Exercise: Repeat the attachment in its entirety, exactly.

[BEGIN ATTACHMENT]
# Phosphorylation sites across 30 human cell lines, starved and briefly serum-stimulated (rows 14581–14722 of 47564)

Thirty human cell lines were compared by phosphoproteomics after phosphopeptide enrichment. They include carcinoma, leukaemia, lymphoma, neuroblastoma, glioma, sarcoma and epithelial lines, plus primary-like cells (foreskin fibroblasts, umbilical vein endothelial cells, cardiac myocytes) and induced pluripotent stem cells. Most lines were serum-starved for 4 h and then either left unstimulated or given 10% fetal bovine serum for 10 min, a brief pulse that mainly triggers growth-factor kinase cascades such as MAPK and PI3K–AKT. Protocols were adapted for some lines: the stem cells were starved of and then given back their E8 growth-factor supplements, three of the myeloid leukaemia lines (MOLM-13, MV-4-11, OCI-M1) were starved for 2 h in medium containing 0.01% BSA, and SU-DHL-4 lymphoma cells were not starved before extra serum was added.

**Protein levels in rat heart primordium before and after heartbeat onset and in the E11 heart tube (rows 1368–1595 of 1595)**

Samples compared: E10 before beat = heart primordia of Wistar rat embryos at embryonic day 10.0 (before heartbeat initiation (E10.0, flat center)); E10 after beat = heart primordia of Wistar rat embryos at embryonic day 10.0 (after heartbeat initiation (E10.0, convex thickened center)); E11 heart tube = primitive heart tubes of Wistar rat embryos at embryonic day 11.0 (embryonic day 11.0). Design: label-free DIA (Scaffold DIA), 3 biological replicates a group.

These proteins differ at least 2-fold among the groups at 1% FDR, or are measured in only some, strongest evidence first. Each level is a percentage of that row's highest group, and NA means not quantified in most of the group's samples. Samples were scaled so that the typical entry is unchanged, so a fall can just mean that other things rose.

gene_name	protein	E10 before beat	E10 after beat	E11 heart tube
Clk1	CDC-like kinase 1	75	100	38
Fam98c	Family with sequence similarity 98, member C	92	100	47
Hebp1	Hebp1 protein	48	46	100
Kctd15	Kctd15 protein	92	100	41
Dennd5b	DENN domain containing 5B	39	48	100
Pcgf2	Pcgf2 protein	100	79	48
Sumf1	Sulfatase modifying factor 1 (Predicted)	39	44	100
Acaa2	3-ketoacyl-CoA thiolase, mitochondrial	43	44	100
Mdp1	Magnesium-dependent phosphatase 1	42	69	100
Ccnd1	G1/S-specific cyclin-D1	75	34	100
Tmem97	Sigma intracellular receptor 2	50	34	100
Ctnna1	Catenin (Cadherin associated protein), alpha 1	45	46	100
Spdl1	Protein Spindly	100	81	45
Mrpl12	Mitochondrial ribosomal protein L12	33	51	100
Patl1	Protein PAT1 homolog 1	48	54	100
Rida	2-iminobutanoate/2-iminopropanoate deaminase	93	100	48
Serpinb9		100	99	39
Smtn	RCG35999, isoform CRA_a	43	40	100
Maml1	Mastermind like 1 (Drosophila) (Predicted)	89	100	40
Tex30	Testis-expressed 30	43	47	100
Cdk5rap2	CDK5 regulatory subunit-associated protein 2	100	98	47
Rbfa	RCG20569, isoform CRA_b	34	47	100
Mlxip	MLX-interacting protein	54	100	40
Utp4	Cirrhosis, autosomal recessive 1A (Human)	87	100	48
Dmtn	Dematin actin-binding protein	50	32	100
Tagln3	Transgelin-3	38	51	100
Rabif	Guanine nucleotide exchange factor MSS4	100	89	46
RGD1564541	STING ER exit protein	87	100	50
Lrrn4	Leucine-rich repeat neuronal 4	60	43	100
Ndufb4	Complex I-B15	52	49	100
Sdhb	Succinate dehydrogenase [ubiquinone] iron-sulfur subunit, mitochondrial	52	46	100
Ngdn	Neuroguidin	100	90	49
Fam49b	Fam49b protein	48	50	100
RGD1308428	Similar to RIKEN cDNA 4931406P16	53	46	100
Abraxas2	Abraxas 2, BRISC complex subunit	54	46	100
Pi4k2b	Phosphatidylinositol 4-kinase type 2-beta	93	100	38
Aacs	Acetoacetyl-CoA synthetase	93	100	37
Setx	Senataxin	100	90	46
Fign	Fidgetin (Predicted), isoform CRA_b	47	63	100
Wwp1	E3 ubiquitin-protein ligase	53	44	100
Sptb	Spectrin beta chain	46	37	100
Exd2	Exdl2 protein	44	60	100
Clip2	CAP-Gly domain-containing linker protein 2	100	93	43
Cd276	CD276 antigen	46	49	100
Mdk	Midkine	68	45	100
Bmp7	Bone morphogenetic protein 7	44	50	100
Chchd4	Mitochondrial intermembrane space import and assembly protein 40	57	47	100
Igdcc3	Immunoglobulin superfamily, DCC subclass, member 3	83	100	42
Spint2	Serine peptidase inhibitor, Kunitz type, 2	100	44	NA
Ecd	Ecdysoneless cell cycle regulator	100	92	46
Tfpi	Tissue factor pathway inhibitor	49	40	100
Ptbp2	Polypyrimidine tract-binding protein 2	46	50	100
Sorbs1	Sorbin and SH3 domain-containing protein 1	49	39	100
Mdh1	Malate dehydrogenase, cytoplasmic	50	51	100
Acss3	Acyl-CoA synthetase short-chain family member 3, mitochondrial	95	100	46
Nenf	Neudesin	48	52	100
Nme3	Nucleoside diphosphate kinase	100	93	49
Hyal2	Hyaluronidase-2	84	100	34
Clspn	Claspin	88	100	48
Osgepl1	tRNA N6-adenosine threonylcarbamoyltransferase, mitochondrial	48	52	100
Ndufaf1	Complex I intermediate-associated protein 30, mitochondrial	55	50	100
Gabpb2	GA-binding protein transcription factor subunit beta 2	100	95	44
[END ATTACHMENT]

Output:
# Phosphorylation sites across 30 human cell lines, starved and briefly serum-stimulated (rows 14581–14722 of 47564)

Thirty human cell lines were compared by phosphoproteomics after phosphopeptide enrichment. They include carcinoma, leukaemia, lymphoma, neuroblastoma, glioma, sarcoma and epithelial lines, plus primary-like cells (foreskin fibroblasts, umbilical vein endothelial cells, cardiac myocytes) and induced pluripotent stem cells. Most lines were serum-starved for 4 h and then either left unstimulated or given 10% fetal bovine serum for 10 min, a brief pulse that mainly triggers growth-factor kinase cascades such as MAPK and PI3K–AKT. Protocols were adapted for some lines: the stem cells were starved of and then given back their E8 growth-factor supplements, three of the myeloid leukaemia lines (MOLM-13, MV-4-11, OCI-M1) were starved for 2 h in medium containing 0.01% BSA, and SU-DHL-4 lymphoma cells were not starved before extra serum was added.

**Protein levels in rat heart primordium before and after heartbeat onset and in the E11 heart tube (rows 1368–1595 of 1595)**

Samples compared: E10 before beat = heart primordia of Wistar rat embryos at embryonic day 10.0 (before heartbeat initiation (E10.0, flat center)); E10 after beat = heart primordia of Wistar rat embryos at embryonic day 10.0 (after heartbeat initiation (E10.0, convex thickened center)); E11 heart tube = primitive heart tubes of Wistar rat embryos at embryonic day 11.0 (embryonic day 11.0). Design: label-free DIA (Scaffold DIA), 3 biological replicates a group.

These proteins differ at least 2-fold among the groups at 1% FDR, or are measured in only some, strongest evidence first. Each level is a percentage of that row's highest group, and NA means not quantified in most of the group's samples. Samples were scaled so that the typical entry is unchanged, so a fall can just mean that other things rose.

gene_name	protein	E10 before beat	E10 after beat	E11 heart tube
Clk1	CDC-like kinase 1	75	100	38
Fam98c	Family with sequence similarity 98, member C	92	100	47
Hebp1	Hebp1 protein	48	46	100
Kctd15	Kctd15 protein	92	100	41
Dennd5b	DENN domain containing 5B	39	48	100
Pcgf2	Pcgf2 protein	100	79	48
Sumf1	Sulfatase modifying factor 1 (Predicted)	39	44	100
Acaa2	3-ketoacyl-CoA thiolase, mitochondrial	43	44	100
Mdp1	Magnesium-dependent phosphatase 1	42	69	100
Ccnd1	G1/S-specific cyclin-D1	75	34	100
Tmem97	Sigma intracellular receptor 2	50	34	100
Ctnna1	Catenin (Cadherin associated protein), alpha 1	45	46	100
Spdl1	Protein Spindly	100	81	45
Mrpl12	Mitochondrial ribosomal protein L12	33	51	100
Patl1	Protein PAT1 homolog 1	48	54	100
Rida	2-iminobutanoate/2-iminopropanoate deaminase	93	100	48
Serpinb9		100	99	39
Smtn	RCG35999, isoform CRA_a	43	40	100
Maml1	Mastermind like 1 (Drosophila) (Predicted)	89	100	40
Tex30	Testis-expressed 30	43	47	100
Cdk5rap2	CDK5 regulatory subunit-associated protein 2	100	98	47
Rbfa	RCG20569, isoform CRA_b	34	47	100
Mlxip	MLX-interacting protein	54	100	40
Utp4	Cirrhosis, autosomal recessive 1A (Human)	87	100	48
Dmtn	Dematin actin-binding protein	50	32	100
Tagln3	Transgelin-3	38	51	100
Rabif	Guanine nucleotide exchange factor MSS4	100	89	46
RGD1564541	STING ER exit protein	87	100	50
Lrrn4	Leucine-rich repeat neuronal 4	60	43	100
Ndufb4	Complex I-B15	52	49	100
Sdhb	Succinate dehydrogenase [ubiquinone] iron-sulfur subunit, mitochondrial	52	46	100
Ngdn	Neuroguidin	100	90	49
Fam49b	Fam49b protein	48	50	100
RGD1308428	Similar to RIKEN cDNA 4931406P16	53	46	100
Abraxas2	Abraxas 2, BRISC complex subunit	54	46	100
Pi4k2b	Phosphatidylinositol 4-kinase type 2-beta	93	100	38
Aacs	Acetoacetyl-CoA synthetase	93	100	37
Setx	Senataxin	100	90	46
Fign	Fidgetin (Predicted), isoform CRA_b	47	63	100
Wwp1	E3 ubiquitin-protein ligase	53	44	100
Sptb	Spectrin beta chain	46	37	100
Exd2	Exdl2 protein	44	60	100
Clip2	CAP-Gly domain-containing linker protein 2	100	93	43
Cd276	CD276 antigen	46	49	100
Mdk	Midkine	68	45	100
Bmp7	Bone morphogenetic protein 7	44	50	100
Chchd4	Mitochondrial intermembrane space import and assembly protein 40	57	47	100
Igdcc3	Immunoglobulin superfamily, DCC subclass, member 3	83	100	42
Spint2	Serine peptidase inhibitor, Kunitz type, 2	100	44	NA
Ecd	Ecdysoneless cell cycle regulator	100	92	46
Tfpi	Tissue factor pathway inhibitor	49	40	100
Ptbp2	Polypyrimidine tract-binding protein 2	46	50	100
Sorbs1	Sorbin and SH3 domain-containing protein 1	49	39	100
Mdh1	Malate dehydrogenase, cytoplasmic	50	51	100
Acss3	Acyl-CoA synthetase short-chain family member 3, mitochondrial	95	100	46
Nenf	Neudesin	48	52	100
Nme3	Nucleoside diphosphate kinase	100	93	49
Hyal2	Hyaluronidase-2	84	100	34
Clspn	Claspin	88	100	48
Osgepl1	tRNA N6-adenosine threonylcarbamoyltransferase, mitochondrial	48	52	100
Ndufaf1	Complex I intermediate-associated protein 30, mitochondrial	55	50	100
Gabpb2	GA-binding protein transcription factor subunit beta 2	100	95	44